With network fees dramatically increasing and impacting your monthly cable TV bill, we wanted to give you a backstage pass to better understand the economics of the TV business. Your monthly bill has two big cost buckets: programming costs and service costs.
What are programming costs?
All satellite and cable providers (TV providers) pay each network owner (programmer) a fee for every household that receives a particular network – regardless of whether anyone in the household actually watches it.
- These network fees have increased dramatically at 3 1/2 times the rate of inflation over the last 15 years.
- Five media companies control 90 percent of the networks, and while we work hard to keep these costs under control, they continue to use their power to demand more money.
- Programmers are securing long-term contracts that contain significant fee increases, regardless of how many people watch.
What are service costs?
This includes installation costs, along with maintaining and upgrading our network infrastructure. The bulk of this portion is used to build a better Internet and entertainment experience. Alliance currently absorbs the majority of these costs and doesn’t pass them onto customers.
Why does your lineup include channels you never watch?
Many customers would prefer to pay for only the most popular networks and a select group of quality, special interest ones that appeal to them. This is something many satellite and cable TV providers want to offer, but most networks prohibit this in their contracts. Unfortunately, programmers have the upper hand in how we package their networks.
How does this happen?
It’s a matter of power: Just five multi-billion-dollar corporations own or control about 90 percent of existing TV networks.
Comcast, Walt Disney, 21st Century Fox, CBS/Viacom and Time Warner own most of the networks you want, as well as many of those you don’t. And they won’t let you have the most-popular networks unless you get the less-popular ones, too. It’s simple economics: They need more viewers for these less-popular networks to increase their subscriber fees and their advertising fees – so they can make more money.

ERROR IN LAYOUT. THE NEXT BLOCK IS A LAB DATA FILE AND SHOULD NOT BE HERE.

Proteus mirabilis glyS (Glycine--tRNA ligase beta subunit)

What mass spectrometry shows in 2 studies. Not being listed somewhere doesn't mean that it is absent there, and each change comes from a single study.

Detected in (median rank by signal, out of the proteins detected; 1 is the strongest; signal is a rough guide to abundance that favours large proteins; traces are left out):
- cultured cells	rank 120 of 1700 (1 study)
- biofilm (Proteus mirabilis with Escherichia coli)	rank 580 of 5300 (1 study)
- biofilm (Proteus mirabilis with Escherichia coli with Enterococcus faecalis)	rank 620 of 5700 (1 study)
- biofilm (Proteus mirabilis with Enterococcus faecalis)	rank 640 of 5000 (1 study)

The average household watches only 16 channels regularly. But when programmers package all of their networks together, they create bloated channel lineups and expensive monthly cable TV bills.
Our goal is to manage your monthly bill by fighting against excessive network fee increases from large, powerful media conglomerates. That’s why we are a member of the National Cable Television Cooperative, a collective of more than 900 independent cable TV and broadband providers across the United States. This allows us to negotiate as one larger group to gain the cost benefits, while still enabling us to provide quality service to our customers.
Due to escalating programming fees, Consolidated Telcom doesn’t earn excess revenue on cable TV. But because we’re a cooperative that’s owned by our customers, our No. 1 goal is to provide customers with the services they want.
As long as there is a demand for cable TV, we’ll remain committed to providing you with a quality product at the best price possible.